Byass, Bernard

Trooper B. Byass of Warter. Bernard Byass, joined the 1/1 East Riding Yeomanry in 1914, Regimental Number 1114, later 50081. Serving in Egypt and Palestine, Bernard was promoted to Corporal and was killed in action at Naane, Palestine, on 14/11/1917. He was buried in Ramleh Cemetery and is commemorated on the War Memorial at Warter Estate as well as on a memorial plaque on All Saints Church, Bishop Burton listing former pupils at the church school who served in WW1. Second son of Thomas & Jane Elizabeth Byass, farmers of Prospect House, Warter, part of the Warter Estate, Bernard was born in 1893 and worked on the family farm before the war [source: Trevor Brigham]. The Byass family is a large extended family spread throughout East Yorkshire. Two members of the Byass family are known to have died in World War 1: Bernard Byass and William Byass. Bernard Byass was born in Warter in about 1894. He was the son of Thomas Byass and Jane E Barnitt. The family farmed at Welldale House, Ebberston in 1901 and Prospect Farm, Warter in 1891. Shortly afterwards the family moved to Bishop Burton to take on Lingâs Farm from Eliza who was farming there with her son William Ouston. William died at the age of 42 years in the following year. Another branch of the family is still there now that descends from William Byass, Thomas younger brother. Bernard is also a cousin of Ben Byass’ grandfather, John Byass of Cherry Burton. Bernard and his brother Ernest volunteered for military service in 1914. At the time of his death, on 14th November 1917, Bernard was a Lance Corporal in the East Riding Yeomanry. He is commemorated at the Ramleh War Cemetery in what was then Palestine and is now Israel. In 1915 the East Riding Yeomanry sailed for Macedonia, but the destination was altered and in November they landed in Egypt. They became part of the Western frontier force in Libya before being transferred to Palestine. From March until October 1917, they fought the 1st and 3rd battles of Gaza, and in November they advanced into the Judean Hills to cut off Jerusalem from the north. The Battle of El Mughar Ridge on 13 November 1917 took place at Junction Station, where the Haifa-Jerusalem line branches to Beersheba. This was the day before Bernard died. The battle succeeded in causing the Ottoman Seventh and Eighth Armies to withdraw towards Jerusalem and Haifa respectively. This battle was also the site of the last British cavalry charge ever. This is an extract from a book that describes Palestine the day before Bernard died: To the north (of Qatra), Brigadier-General Fryer’s 22nd Mounted Brigade, the East Riding Yeomanry leading, with the Staffords behind, had been ordered to secure the extreme northern part of the ridge (north of El Mughar). They were just crossing the Wadi Jamus west of Yebna when they saw the Bucks and Berks attaining the crest. The sight which met them when they, in turn, topped the ridge was an astonishing one.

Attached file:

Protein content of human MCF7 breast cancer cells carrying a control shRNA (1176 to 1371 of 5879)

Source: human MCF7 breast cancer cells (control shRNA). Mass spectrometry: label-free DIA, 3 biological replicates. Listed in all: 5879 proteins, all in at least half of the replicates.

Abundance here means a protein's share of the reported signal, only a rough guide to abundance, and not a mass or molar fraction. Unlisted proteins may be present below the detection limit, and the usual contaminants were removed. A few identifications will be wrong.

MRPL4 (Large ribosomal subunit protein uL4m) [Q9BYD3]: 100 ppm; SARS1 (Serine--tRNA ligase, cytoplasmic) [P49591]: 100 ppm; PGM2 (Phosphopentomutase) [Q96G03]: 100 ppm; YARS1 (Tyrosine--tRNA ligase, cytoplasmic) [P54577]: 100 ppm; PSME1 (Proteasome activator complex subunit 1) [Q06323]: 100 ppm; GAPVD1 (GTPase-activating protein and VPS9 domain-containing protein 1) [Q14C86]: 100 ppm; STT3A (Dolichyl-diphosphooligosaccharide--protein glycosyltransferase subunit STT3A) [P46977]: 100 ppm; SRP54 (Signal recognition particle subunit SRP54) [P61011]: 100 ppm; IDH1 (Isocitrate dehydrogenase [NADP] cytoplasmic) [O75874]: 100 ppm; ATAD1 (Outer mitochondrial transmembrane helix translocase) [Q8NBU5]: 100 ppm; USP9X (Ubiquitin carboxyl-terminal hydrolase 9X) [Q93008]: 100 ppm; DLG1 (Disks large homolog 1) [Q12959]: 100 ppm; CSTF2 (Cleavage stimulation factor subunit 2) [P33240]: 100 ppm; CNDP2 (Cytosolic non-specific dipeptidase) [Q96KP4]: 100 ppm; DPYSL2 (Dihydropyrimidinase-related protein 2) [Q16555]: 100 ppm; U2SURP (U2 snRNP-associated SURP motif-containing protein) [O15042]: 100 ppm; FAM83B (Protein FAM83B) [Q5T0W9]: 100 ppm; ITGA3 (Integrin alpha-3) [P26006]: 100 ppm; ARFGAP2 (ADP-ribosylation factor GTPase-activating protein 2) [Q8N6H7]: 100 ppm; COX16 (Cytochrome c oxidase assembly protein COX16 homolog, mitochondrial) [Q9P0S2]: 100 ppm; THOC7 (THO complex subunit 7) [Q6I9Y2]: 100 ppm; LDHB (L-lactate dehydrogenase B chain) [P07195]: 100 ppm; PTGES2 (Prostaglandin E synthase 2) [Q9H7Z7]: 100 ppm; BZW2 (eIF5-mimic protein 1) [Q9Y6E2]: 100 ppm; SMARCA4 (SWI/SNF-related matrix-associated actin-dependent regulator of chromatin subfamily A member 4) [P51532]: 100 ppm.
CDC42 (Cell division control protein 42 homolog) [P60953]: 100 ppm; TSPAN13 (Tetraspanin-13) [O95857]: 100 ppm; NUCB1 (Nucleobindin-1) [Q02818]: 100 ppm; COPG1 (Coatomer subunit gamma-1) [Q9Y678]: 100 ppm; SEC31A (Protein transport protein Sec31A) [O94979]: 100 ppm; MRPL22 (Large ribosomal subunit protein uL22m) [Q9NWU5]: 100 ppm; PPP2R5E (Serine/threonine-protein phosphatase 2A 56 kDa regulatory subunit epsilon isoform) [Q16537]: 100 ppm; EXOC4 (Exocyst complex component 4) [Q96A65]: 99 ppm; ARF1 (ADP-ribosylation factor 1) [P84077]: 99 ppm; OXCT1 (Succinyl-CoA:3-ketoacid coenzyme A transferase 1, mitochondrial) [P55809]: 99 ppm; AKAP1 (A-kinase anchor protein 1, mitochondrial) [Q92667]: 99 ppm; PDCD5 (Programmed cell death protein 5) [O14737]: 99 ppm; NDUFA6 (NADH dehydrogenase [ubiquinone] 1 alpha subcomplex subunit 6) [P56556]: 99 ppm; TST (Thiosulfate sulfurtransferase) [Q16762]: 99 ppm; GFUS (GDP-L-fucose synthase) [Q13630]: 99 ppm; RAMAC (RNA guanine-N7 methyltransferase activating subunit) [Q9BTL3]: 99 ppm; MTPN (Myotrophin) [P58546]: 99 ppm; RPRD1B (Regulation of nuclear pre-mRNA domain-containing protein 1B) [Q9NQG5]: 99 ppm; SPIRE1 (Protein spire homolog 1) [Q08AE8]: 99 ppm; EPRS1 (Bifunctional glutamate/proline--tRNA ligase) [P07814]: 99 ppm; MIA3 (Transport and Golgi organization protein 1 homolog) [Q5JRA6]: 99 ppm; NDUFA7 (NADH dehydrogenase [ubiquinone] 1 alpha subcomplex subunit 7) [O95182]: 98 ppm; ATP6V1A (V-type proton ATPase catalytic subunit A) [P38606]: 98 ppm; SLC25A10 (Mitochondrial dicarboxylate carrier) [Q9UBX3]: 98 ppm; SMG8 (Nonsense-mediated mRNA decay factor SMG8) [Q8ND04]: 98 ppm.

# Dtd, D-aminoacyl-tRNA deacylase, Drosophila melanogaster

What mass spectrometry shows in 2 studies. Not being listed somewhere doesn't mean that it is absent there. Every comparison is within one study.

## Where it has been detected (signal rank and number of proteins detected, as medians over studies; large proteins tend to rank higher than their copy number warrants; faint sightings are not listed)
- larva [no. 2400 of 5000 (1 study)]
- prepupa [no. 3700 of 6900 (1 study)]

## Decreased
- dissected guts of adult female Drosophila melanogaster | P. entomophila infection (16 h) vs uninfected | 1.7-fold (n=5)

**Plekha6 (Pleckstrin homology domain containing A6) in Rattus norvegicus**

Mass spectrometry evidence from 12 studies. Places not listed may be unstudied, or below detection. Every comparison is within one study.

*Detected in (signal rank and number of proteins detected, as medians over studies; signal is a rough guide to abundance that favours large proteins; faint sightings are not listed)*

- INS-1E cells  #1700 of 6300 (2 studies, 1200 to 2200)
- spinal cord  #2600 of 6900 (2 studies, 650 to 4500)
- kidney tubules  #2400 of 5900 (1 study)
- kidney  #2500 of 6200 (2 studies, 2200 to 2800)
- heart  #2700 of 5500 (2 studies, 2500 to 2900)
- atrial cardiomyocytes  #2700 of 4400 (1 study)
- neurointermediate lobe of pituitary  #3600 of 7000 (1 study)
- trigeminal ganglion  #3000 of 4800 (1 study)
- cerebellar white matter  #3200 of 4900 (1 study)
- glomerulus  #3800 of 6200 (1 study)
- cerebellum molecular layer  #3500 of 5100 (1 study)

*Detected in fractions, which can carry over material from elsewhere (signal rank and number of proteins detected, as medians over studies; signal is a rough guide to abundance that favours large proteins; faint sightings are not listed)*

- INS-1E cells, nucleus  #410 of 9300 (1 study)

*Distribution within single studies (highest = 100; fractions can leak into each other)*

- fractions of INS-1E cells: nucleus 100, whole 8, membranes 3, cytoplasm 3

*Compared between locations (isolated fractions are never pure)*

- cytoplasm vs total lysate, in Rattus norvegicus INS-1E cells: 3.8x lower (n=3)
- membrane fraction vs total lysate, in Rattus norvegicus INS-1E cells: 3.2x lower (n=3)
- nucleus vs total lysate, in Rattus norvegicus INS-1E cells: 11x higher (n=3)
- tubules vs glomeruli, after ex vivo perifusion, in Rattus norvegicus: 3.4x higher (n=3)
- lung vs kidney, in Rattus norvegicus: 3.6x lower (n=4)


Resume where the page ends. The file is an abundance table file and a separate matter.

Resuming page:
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Lance Corporal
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